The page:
Sphinx

Another yoga-derived stretch, the Sphinx pose is a gentler version of the Upward Facing Dog. Since the forearms take the brunt of your upper body’s weight, it’s great for beginners who don’t yet have the requisite strength in their wrists and shoulders to raise their entire body off the floor, and it’s far less stressful on the spinal column if you’re experiencing any issues there. The Sphinx pose is a nice, subtle backbend that will provide a good stretch to your chest, diaphragm, and lower back.

If you’re someone who sits hunched forward for long periods of time at a desk, the benefits to your lower back should be felt immediately as it realigns the natural curve of the spine that has been compressed in a chair all day long. You’ll find a noticeable improvement in your posture if you perform this stretch on a regular basis. As you hold the position, remember to focus on your breathing as well, letting your belly rise and fall. Most find the Sphinx position, when combined with steady breathing, to have a quite calming effect both physically and mentally.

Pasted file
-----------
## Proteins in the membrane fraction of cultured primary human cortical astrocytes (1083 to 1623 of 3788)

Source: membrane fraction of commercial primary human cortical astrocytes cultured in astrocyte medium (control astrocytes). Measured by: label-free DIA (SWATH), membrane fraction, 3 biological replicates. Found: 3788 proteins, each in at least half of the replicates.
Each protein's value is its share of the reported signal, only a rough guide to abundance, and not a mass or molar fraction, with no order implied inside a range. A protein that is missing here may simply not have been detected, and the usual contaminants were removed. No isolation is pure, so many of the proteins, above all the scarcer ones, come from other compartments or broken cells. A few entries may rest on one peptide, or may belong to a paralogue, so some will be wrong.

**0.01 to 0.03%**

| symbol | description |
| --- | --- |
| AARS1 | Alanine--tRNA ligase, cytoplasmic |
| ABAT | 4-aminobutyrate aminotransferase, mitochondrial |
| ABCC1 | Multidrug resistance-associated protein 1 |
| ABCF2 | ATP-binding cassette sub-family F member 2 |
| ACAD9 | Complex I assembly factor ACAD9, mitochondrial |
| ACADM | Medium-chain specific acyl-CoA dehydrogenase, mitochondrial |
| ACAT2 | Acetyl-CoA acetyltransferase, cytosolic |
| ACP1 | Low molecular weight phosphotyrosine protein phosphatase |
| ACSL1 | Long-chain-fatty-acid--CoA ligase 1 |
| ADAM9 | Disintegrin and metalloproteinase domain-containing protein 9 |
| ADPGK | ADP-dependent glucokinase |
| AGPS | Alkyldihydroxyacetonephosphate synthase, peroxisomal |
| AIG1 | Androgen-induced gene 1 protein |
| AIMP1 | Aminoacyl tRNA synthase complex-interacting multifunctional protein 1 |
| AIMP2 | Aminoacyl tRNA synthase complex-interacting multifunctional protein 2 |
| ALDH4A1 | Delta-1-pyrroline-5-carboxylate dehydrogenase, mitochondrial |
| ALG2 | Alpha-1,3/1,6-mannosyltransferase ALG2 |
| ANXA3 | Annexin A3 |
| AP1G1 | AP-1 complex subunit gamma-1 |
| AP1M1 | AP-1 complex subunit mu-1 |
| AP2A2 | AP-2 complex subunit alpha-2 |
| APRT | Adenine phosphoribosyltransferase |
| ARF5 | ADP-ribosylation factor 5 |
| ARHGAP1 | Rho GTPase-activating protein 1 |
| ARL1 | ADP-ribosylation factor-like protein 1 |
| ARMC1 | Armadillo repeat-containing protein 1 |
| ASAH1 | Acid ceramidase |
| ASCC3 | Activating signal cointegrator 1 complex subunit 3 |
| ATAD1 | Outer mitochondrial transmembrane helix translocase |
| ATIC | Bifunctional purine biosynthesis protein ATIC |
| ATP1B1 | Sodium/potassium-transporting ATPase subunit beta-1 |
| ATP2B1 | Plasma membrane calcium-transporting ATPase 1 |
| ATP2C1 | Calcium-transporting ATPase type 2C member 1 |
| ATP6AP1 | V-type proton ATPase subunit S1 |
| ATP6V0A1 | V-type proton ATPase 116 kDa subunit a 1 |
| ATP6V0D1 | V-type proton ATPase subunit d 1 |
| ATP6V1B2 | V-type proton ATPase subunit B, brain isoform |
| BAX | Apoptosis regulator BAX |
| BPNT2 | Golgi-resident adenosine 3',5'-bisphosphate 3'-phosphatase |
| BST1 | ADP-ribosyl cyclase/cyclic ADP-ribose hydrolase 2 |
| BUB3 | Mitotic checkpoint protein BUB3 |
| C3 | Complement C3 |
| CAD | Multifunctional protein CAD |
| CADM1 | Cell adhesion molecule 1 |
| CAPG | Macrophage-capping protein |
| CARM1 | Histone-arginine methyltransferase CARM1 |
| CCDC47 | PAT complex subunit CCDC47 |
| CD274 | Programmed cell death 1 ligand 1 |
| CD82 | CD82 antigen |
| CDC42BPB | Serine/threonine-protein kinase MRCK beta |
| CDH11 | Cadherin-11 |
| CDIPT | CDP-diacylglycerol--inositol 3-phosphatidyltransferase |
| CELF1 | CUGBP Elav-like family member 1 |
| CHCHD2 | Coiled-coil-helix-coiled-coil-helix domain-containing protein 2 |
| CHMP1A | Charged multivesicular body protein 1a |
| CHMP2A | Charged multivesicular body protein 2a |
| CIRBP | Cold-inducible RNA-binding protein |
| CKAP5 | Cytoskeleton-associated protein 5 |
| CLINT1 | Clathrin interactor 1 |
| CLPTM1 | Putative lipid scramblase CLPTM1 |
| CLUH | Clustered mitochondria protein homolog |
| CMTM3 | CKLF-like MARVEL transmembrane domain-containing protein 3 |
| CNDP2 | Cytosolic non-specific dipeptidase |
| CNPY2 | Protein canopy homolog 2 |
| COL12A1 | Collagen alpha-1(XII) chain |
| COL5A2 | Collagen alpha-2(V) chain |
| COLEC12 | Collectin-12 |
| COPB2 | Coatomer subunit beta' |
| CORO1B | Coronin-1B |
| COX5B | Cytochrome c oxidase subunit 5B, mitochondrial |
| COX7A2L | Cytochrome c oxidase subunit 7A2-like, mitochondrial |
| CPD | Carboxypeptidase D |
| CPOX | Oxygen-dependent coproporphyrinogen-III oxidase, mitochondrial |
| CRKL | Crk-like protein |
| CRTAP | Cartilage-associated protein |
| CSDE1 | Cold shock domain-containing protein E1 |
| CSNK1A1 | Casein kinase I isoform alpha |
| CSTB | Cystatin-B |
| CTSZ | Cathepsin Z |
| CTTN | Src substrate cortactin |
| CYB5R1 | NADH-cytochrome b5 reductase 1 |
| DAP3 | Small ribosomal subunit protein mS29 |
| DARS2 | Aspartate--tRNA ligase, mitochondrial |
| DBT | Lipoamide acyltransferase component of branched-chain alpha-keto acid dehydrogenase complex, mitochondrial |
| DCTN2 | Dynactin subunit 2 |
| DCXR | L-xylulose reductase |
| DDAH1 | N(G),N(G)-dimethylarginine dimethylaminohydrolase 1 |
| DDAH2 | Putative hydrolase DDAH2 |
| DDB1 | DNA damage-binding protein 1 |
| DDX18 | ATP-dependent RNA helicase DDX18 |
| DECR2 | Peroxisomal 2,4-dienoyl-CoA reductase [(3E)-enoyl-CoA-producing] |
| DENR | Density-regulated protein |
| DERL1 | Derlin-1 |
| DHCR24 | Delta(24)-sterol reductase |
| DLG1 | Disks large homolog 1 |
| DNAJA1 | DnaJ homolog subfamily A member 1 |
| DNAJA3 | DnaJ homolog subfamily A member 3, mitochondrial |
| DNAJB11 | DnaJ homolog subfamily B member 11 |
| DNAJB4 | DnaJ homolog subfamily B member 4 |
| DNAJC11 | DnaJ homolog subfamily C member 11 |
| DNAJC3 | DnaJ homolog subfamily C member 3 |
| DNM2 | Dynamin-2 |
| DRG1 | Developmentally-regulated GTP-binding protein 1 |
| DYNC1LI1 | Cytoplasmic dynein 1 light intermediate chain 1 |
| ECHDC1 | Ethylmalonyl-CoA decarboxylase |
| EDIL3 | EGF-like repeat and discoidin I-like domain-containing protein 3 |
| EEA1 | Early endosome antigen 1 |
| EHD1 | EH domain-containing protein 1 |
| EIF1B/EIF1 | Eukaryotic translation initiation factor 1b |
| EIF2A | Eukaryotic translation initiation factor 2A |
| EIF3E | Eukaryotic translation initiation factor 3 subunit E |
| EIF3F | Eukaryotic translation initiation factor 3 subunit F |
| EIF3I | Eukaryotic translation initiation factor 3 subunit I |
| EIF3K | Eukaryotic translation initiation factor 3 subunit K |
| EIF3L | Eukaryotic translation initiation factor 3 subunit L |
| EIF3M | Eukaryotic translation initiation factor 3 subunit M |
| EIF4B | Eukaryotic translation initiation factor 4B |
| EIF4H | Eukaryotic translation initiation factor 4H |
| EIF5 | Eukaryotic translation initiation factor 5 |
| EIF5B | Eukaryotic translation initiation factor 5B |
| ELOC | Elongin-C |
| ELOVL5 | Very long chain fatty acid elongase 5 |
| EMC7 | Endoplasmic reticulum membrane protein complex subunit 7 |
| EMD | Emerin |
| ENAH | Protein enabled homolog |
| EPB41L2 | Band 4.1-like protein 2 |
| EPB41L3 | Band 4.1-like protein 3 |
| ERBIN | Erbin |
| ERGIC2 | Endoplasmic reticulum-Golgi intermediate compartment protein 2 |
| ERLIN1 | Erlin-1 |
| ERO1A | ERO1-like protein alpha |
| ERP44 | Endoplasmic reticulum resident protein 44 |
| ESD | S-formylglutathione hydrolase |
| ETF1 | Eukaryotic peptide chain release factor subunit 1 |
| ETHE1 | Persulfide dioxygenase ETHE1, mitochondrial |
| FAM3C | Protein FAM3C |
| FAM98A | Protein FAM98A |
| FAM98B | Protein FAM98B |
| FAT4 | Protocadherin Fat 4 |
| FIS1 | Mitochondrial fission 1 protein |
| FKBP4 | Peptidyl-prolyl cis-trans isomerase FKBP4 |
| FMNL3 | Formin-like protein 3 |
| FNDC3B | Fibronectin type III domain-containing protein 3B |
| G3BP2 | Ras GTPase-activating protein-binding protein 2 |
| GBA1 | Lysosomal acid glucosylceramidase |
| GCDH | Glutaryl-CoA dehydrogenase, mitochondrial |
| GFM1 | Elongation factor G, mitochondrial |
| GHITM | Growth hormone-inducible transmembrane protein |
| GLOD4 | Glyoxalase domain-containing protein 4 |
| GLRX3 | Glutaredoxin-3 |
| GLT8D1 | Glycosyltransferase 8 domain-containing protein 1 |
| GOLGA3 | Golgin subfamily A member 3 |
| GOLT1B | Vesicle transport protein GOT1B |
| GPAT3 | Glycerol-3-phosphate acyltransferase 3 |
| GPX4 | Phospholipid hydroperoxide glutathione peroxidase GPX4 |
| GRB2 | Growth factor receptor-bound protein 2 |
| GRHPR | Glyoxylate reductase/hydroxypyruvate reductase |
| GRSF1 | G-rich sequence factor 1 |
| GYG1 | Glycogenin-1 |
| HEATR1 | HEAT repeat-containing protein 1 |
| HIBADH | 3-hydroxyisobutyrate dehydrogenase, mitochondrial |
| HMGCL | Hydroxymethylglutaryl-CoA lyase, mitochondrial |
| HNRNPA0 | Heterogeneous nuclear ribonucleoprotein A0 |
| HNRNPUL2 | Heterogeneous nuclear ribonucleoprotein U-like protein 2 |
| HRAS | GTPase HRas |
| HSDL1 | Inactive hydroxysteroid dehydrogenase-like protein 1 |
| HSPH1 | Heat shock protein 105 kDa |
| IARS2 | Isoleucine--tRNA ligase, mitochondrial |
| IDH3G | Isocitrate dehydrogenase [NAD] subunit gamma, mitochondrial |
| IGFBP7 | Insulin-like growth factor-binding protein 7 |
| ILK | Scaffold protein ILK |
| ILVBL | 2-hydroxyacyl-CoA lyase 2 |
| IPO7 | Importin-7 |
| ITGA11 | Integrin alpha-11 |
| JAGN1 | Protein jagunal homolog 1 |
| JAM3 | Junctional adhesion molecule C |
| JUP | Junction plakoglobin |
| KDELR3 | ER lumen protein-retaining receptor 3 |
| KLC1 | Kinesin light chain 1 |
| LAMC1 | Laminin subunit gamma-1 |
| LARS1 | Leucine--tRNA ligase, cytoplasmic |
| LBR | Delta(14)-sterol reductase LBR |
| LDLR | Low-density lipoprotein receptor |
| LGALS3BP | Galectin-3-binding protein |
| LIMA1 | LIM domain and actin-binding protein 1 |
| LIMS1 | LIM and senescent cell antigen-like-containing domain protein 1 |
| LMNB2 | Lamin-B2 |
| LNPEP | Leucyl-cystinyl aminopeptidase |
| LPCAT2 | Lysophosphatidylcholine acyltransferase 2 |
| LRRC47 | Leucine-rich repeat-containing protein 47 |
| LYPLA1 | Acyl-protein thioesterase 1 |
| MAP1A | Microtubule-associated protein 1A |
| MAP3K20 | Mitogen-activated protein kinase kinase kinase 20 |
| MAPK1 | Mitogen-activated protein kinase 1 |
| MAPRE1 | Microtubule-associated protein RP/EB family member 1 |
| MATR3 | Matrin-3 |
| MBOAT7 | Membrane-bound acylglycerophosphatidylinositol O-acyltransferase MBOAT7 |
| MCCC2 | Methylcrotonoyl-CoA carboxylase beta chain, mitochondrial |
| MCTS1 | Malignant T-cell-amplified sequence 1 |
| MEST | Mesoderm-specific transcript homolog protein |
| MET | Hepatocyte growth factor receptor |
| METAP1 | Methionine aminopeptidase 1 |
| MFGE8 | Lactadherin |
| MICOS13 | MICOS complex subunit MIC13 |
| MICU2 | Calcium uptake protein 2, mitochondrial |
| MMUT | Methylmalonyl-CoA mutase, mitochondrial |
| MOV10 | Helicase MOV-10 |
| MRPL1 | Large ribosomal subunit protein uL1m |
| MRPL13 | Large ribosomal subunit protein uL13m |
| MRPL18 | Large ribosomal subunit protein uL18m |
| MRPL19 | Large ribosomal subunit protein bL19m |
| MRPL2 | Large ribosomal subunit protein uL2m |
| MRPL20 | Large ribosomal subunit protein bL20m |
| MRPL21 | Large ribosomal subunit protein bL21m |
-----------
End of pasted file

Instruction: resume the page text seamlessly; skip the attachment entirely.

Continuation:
How to perform the Sphinx

lying sphinx stretch demo

Find a mat or a comfortable area.

Lie down on your belly with your legs extended all the way out and the top of your toes resting against the floor. The palms of your hands should be flat against the mat and just under your shoulders as if you were going to do a pushup.

While keeping your lower body and pelvis pressed against the floor, press against the ground with your forearms and palms to slowly raise your chest up with your eyes facing forward. Your two forearms should be parallel to each other and you should now feel a good stretch in your spine as your back bends. Stop if you feel any pain.

Hold this position for 30 seconds and focus on rhythmic deep breathing.

Sphinx movement video demonstration

Stretches this movement is great for:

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